THE CHURCHES. CHURCH OF ENGLAND. [Newspaper Article] — The Gundagai Independent and Pastoral, Agricultural & Mining Advocate — 29 October 1898
THS CHURCHES. ..- CHURCH OF ENGLAND. ' Ocv.o1-er 30lh (21st, aftrr Trinity)— St. Paul'i, : Naogus, .1T.C.' St. John's, Guudagui, ''7.30 p.m. '. Nov.'1 Gtli- (22nd nfter Trinity)— Christ ??' -Church; , Jugiong, 11 fl.m. St. Judo's, ?-???'?.-.. Coblac,3 p.m. St. Johii'a, Guudagui, -?. ,; 7.30p.rh.K, - ,. Nov. ;i3!h;:(23id jfter Trinity)'- Sr. John1.-, : :; ;-.Gnudagai^.a a.m. (1I.C ), Uxt.m. nnd :: ? ;7-.\30ip.m.:.;. ' . : ?^;v^:,;9)^v ' - Ar C. Mosley, -' '..?')'?':-.?':? ??':.,-y-: '?' (i ?- Recor.
CLIPPINGS. [Newspaper Article] — The Gundagai Independent and Pastoral, Agricultural & Mining Advocate — 29 October 1898
CLIPPINGS* Premier Kipgaton is de-scribed aa the very worst writer in Australia. It is al lei!od that a Viotnrian uffiohl has a later of Ilia framed, audwheu he \viah«a-to amuse visitors at hia hou e he invites them to tr\ u new gamblo. B«eli person pays in o shil ling, and the one «ho firat dtciphors the lott'r oorreo ly scoops the pool. If the letter ia not read correctly witnto an hoar tlio money goes to. a clmrity. Aa yet no body has scooped the pool. VVhen New South Wales lastpeasrin first found her.ielf with an exportable surplus if wheat, there waa much talk of what was going to be doDe in tho way of ab'pi-ii-g. Oronera held uioetioga and diFCin-serl the subjoot from all standpoints, with the result that eventually only . one— despite mui.y promuea — waa found with sufficient hiUi priao totiy his luok on the London market. Tha accouut Bale* of this amull shipmeu ar- now available, and they show that tbi wheat realised from 143 tu Sit por qu ir^ei c.i.f. Loudon, or a net retur...
THE STORY- TELLER. UNDER FALSE COLOURS. CHAPTER IX. [Newspaper Article] — The Gundagai Independent and Pastoral, Agricultural & Mining Advocate — 29 October 1898
THE STOR^-iELLBR.; #ALSB COLOURS. ♦ — — CHAPTER IX. -I do not experience much difficulty in / taking my departure from my cousin's ?? iouae, and I feel still less regret. Indued 1 um nut aure that I am not ?nufeignecUy thankful, for Nietta has been at no pains to disguise the f net that she can never forgive me. bhe I has hardly spoken a civil woid to me to-day, and ic is quite clear that to play Cinderella at her expense ia an unpardonable crime, whiob. admits of no juBtiBoation whatever. I Bend Dobson to fetch a cab, and am descending tho stairs ready to 'depart, when-. Julia catcheB sight, first of me, and then of the couple of boxes ?which Dobson has already carried ?down 'to the hall, for me. 'Why, Miss Grace,' -she exclaims, u yon are not going to join Major nnd » Mrn, Conyera, are you? I thought you were to remain hero until their iretura.' I do not acknowledge Julia's right to question me, but she is altogether ,*' bo good-natured, and of such a kindly ,'' disposition, that ...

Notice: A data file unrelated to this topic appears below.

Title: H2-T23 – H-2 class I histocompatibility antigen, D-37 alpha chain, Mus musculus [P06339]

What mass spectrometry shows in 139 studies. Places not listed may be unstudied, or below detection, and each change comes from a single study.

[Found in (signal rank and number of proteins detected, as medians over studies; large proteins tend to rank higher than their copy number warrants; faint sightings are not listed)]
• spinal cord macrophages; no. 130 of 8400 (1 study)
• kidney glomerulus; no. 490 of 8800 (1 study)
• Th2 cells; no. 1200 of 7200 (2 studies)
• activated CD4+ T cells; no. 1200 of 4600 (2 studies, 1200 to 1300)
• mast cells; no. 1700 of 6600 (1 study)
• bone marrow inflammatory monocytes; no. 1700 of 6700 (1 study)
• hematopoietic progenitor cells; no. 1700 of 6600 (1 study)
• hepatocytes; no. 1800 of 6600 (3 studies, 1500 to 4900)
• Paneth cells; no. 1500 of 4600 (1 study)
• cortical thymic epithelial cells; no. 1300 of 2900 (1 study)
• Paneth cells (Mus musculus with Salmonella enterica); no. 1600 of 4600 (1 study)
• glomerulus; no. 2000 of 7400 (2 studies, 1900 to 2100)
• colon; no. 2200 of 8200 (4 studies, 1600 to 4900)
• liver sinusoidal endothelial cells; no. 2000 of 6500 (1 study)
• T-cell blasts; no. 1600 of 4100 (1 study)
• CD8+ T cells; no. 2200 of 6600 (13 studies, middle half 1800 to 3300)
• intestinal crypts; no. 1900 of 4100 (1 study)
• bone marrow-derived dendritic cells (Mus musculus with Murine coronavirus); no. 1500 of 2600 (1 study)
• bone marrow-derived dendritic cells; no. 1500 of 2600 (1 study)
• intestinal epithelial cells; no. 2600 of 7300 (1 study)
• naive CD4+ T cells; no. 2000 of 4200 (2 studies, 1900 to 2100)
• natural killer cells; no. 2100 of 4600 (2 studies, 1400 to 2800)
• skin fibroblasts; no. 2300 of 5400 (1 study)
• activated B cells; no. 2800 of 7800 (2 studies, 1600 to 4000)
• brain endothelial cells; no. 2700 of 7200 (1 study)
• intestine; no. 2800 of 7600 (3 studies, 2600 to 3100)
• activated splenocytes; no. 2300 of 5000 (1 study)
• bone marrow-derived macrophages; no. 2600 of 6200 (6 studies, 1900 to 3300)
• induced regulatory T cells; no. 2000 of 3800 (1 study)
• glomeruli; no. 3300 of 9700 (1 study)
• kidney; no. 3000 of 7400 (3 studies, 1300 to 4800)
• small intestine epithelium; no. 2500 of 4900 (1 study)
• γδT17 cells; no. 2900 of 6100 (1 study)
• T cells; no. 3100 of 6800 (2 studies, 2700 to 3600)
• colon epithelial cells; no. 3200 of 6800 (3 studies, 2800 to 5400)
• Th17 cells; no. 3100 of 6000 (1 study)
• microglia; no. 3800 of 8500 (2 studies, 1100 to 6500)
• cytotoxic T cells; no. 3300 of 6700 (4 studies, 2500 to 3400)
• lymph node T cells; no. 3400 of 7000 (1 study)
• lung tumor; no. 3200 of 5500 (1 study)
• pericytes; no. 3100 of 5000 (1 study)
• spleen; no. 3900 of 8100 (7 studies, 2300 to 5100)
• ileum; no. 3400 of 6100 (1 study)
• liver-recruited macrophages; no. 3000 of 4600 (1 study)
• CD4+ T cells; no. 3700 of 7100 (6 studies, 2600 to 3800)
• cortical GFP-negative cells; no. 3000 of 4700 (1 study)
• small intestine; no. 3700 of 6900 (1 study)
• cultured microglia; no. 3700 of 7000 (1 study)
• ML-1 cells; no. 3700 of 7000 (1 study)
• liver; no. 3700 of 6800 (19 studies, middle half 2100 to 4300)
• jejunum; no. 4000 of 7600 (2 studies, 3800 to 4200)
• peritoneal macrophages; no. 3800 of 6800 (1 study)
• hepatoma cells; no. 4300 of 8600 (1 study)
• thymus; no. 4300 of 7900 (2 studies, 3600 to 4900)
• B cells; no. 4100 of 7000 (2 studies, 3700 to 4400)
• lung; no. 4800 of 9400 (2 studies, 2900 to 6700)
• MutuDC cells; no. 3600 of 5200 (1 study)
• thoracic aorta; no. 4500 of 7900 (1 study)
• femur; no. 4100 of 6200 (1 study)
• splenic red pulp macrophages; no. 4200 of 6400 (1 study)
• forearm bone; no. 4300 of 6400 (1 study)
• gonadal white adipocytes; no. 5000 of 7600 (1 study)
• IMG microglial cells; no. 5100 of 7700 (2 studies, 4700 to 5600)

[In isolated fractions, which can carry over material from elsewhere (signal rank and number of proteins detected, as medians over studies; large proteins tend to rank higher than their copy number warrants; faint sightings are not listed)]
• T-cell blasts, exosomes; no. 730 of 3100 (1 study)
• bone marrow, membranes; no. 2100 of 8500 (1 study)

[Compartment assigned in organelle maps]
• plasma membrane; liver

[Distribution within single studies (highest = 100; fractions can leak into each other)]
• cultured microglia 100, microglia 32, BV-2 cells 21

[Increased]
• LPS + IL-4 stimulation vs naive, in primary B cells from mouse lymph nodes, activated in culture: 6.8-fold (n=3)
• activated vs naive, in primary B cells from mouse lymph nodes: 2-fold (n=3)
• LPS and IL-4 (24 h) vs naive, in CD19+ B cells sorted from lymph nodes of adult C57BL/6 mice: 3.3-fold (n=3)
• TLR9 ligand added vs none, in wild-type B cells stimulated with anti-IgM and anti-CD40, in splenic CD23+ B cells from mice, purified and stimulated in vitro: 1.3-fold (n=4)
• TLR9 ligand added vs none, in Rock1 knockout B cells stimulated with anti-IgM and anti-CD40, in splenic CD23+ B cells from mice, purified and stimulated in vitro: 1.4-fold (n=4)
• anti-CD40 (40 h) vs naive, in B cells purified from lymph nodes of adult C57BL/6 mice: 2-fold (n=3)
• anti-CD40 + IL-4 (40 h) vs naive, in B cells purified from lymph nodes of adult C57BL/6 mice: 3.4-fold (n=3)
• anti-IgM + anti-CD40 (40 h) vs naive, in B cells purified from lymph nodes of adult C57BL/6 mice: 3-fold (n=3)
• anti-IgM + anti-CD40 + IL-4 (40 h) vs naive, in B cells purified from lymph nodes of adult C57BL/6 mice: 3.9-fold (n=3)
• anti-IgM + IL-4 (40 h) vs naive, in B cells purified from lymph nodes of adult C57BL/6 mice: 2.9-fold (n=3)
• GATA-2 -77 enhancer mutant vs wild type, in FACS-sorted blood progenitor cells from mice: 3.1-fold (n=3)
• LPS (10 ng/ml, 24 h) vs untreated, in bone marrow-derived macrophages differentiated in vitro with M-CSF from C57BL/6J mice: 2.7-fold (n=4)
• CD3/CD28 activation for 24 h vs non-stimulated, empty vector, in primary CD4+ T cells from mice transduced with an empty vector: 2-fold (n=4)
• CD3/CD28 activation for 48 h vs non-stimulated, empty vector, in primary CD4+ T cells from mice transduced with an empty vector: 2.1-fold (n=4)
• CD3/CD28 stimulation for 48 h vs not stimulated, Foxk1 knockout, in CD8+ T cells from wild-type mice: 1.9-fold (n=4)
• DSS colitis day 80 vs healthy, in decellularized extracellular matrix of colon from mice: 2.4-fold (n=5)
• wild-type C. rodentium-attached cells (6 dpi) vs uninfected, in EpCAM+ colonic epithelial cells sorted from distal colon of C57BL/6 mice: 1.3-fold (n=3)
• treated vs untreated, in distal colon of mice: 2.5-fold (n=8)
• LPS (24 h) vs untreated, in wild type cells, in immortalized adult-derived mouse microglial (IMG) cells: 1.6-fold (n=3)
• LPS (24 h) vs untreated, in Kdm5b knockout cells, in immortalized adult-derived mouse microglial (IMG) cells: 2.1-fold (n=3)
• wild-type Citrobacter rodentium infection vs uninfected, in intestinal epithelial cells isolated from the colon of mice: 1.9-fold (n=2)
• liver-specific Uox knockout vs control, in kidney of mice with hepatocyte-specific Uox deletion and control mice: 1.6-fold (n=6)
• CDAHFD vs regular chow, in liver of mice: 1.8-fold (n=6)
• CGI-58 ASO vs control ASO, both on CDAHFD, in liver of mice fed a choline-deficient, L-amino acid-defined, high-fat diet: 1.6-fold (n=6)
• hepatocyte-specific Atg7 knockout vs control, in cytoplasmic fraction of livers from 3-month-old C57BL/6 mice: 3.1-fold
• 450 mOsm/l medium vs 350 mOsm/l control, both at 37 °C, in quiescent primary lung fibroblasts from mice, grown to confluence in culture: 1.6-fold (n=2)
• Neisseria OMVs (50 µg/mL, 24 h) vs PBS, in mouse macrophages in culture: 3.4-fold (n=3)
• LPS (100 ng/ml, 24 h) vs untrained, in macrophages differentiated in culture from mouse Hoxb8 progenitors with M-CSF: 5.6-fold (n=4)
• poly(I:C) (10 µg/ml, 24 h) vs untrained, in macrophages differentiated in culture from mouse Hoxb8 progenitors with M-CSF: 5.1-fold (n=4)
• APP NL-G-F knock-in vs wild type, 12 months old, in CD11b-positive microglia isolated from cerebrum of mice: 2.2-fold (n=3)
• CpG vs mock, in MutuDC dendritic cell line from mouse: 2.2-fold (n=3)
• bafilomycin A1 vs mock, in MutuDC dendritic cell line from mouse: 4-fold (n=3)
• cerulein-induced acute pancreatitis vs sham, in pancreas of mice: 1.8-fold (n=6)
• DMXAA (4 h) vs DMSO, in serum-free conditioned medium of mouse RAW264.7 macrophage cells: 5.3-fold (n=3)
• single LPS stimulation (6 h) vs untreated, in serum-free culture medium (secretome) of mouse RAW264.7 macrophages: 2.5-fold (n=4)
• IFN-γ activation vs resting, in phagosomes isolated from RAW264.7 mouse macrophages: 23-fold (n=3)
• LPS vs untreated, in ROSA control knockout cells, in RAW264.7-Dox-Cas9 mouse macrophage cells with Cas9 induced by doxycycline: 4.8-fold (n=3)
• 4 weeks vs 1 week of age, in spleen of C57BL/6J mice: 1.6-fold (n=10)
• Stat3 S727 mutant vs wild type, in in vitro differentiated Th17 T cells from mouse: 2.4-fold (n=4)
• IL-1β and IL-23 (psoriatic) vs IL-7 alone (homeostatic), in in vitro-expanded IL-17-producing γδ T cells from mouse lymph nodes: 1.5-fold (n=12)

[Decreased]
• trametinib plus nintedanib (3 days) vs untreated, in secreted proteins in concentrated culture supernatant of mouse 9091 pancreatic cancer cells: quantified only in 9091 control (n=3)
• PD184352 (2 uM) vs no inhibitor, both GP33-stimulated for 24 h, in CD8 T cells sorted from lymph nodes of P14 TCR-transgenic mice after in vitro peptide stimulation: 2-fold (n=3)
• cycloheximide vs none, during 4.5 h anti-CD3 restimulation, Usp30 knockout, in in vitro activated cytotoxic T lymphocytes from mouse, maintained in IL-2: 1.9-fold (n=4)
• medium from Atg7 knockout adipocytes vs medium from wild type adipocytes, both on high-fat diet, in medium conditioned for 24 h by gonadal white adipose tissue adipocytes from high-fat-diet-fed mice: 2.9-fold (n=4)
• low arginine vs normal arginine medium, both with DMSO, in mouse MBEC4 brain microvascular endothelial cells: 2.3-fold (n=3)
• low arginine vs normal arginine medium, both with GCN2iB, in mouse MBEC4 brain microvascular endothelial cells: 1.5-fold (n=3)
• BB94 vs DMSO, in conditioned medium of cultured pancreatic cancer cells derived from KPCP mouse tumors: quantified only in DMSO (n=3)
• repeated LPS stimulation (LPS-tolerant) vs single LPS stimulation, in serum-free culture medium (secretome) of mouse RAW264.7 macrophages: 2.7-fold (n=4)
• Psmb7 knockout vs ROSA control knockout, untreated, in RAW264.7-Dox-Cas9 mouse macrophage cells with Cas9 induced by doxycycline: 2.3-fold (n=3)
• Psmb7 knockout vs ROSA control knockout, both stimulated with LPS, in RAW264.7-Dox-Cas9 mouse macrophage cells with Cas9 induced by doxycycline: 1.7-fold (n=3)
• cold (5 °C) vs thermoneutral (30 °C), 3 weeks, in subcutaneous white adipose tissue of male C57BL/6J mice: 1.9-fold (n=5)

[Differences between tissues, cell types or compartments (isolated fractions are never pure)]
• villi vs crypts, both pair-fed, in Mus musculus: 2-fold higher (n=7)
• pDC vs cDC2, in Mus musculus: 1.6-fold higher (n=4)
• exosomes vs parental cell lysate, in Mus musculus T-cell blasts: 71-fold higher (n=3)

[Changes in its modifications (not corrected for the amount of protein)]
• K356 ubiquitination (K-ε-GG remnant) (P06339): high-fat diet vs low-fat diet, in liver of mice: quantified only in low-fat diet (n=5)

Advertising [Newspaper Article] — The Gundagai Independent and Pastoral, Agricultural & Mining Advocate — 29 October 1898
TME MEDICINE that ? r'eally cures must be a Positive, not a Negative Remedy. It must cure so as to give strength from the very first ; it must not begin by weakening or lowering the system. It must be a true tonic. Dr. Williams' Pink Pills for Pale People cure in that way. They are not a purgative. They expel nothing but disease. Among the disorders which they have cured are :— RheumaUstn St. Vitus' Dance ; ScfatfcagK Neuralgia ' Influe^a. Debility finaemia - ... JLocomotor /Jiaxj/ Ladies' Ailments Heart Disease Paralysis Pimptes & Eczenia Spinal Disease Impoverished Blood Kidney Diseases, DR. WILLIAMS' PINK PILLS are not like ordinary medicine. They cure by acting directly on the causes of disease. Ordinary medicine acts upon the symptoms or signs of disease. WHETHER TO TAKE THEM OR NOT:— HONEST ADVICE FREE OF CHARGE. If you ere ill, and the doctor cannot cure you, or If you have any ailment, small or great, that gives you trouble, write to us. We will tell you in strict pr...
NARRATIVES OF THE BUSHRANGING TIMES. [COPYRIGHT.] PERIOD—1843. BRADY'S LOOK-OUT. (IN SIX PARTS.) PART V. [Newspaper Article] — The Gundagai Independent and Pastoral, Agricultural & Mining Advocate — 2 November 1898
NARRATIVES . .''??' Of TH3 BUSHRANGING TIMES. [CoFYBIOHT.] By CAPTAIN LA CIE. — — —-—?-- ? PERIOD— 1843. '' .BRADY'S LOOK-OUT. . . — , — - — - ? . -?? , (XV WX PARTS.) ' ' ' ? ~~f — ? — ~~ PART V. Bridges was standing near the edge of the cliff surveying the fair scene in front, when he thought his companion addressed him. ' What did you say, Tom ?' he asked, turning round and facing his comrade. 'I didn't speak,' came the answer; and' for a few moments both were silent as Bridges turned to the east. ' Eh ?' he suddenly uttered, turning round. ?? 1 never opened my tnoutn. vvnars the matter with you?' protested the under-constable. * , ' I could have sworn I heard a voice. I mustn't be thoroughly awake yet,' the ' officer answered, with a low laugh. For several ? minutes the two men stood on the cliff trying to catch a glimpse of their companions, who,, by that time, must be out searching the jungle. The men left in charge of the farmhouse could be observed moving ' about, but the se...
DIED WITH THEIR BOOTS ON. [Newspaper Article] — The Gundagai Independent and Pastoral, Agricultural & Mining Advocate — 2 November 1898